B/R Staff NFL Week 2 Report Card: Eli Manning's Time Coming to an End
Trends begin to develop during the NFL's second week of play.
One week isn't enough to make any firm assessments. Sweeping generalizations run rampant, but they're useless. Two weeks of performances stack up and paint a better picture, like Bob Ross when he adds a little tree long after viewers think he's already created a masterpiece.
A few things are blatantly obvious so far this season:
- The Miami Dolphins are beyond terrible and the clear front-runner for the 2020 No. 1 overall draft pick.
- Baltimore Ravens quarterback Lamar Jackson isn't a one-hit wonder and has the potential for an MVP-caliber season.
- The Indianapolis Colts' season isn't over without Andrew Luck.
More examples are taking shape, while the formation of others has just begun.
Quarterback is at the forefront, of course. Multiple squads are still trying to figure out what they're going to do at the game's most important position.
Bleacher Report's team of NFL writers banded together to tell these teams what to do and graded their approaches so far.
Eli's Ability to Hold Off Daniel Jones
The New York Giants can't quit quarterback Eli Manning.
"I think his play is indicative of how our team played," head coach Pat Shurmur told reporters after Sunday's 28-14 loss to the Buffalo Bills. "There were some really good plays in there, and then there's some things that we need to improve on."
He added: "I don't think [starting rookie Daniel Jones is] a conversation for right now. I think everybody's gotta play better."
Manning did well during the scripted portion of the contest but then struggled, finishing with 250 yards passing, a touchdown and two picks.
Is the 15-year veteran doing enough to keep this year's sixth overall pick off the field?
Ty Dunne: F
Eli was bad. Really bad. While it's worth noting that his receivers aren't getting open—and when they do get open, they're often dropping passes on the money—it doesn't make any sense that the Giants wouldn't turn to Jones very, very soon.
Mike Freeman: F
It was always only a matter of time before Manning's horrible play forced the Giants to play Jones. We are nearing that time. We might already be there.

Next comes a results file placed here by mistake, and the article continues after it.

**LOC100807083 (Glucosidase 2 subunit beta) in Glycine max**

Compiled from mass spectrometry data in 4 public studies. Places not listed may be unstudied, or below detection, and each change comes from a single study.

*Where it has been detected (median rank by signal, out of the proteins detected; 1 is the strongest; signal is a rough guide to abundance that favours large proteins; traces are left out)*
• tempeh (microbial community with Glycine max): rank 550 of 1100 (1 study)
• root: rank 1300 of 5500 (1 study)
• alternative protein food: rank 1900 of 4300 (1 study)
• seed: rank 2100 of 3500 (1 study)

Mike Tanier: A+
Eli has really found his niche, playing just well enough to not be the one to blame for Giants losses. The Giants defense and receiving corps are so terrible that Eli can just be blandly bad for months and still not take the blame for any losses. It takes a veteran to find that sweet spot and stay there for (checks standings) three full seasons.
Brent Sobleski: F
Stop the charade. Start Jones. Manning does nothing to make the Giants a better team. At the very least, the rookie will provide hope (and shots down the field).
Brad Gagnon: D
Manning played worse than the numbers indicate. His touchdown pass to T.J. Jones was vintage, but everything else was football vomit. He should have had more than those two interceptions and got away with a fumble because the Bills forgot about replay review. The Giants are 0-2, and with every Big Blue loss, we move closer to the start of the Jones era.
Gary Davenport: Z-
There's only one reason I can think of not to start Jones moving forward. It rhymes with "the Giants are idiots."
Aaron Rodgers and Matt LaFleur's Early Marriage
The relationship between Green Bay Packers quarterback Aaron Rodgers and new head coach Matt LaFleur got off to a rocky start. Green Bay managed a meager 10 points and 213 total yards in Week 1, albeit in a Thursday night victory against the Chicago Bears.
The pairing looked better in stretches during Green Bay's 21-16 victory Sunday against the Minnesota Vikings. Rodgers threw a pair of touchdowns, while the ground game chewed up 144 yards.
How has the Rodgers-LaFleur pairing looked so far?
Ty Dunne: C
Two games, two wins for the Packers, but it's been all about the revamped defense. Many other offenses and many other quarterbacks have looked a heck of a lot better through two games. However, if Rodgers is content to lean on this defense and on Aaron Jones and the ground game (33 runs, 34 passes on Sunday), maybe the Packers can, in fact, win games with this new formula.
Mike Freeman: B-
It's far from perfect, and it hasn't been pretty. Yet the Packers started the season against two of the best defenses in football in the Bears and Vikings and are 2-0. That's mainly because the Packers defense has been so good. The offense remains a work in progress, but it will get better.
Mike Tanier: C-
Right now, it looks like 20 percent knockoff Rams stuff, 80 percent of Rodgers doing whatever he wants. Which is still an upgrade over several years of 100 percent of Rodgers doing whatever he wants.
Brent Sobleski: C
The unstoppable Rodgers has yet to make an appearance so far this season. Thankfully, the 35-year-old signal-caller doesn't need to carry the entire team anymore. A better rushing attack joined an already improved defense to make the Packers a more complete squad. Eventually, Rodgers will find his groove.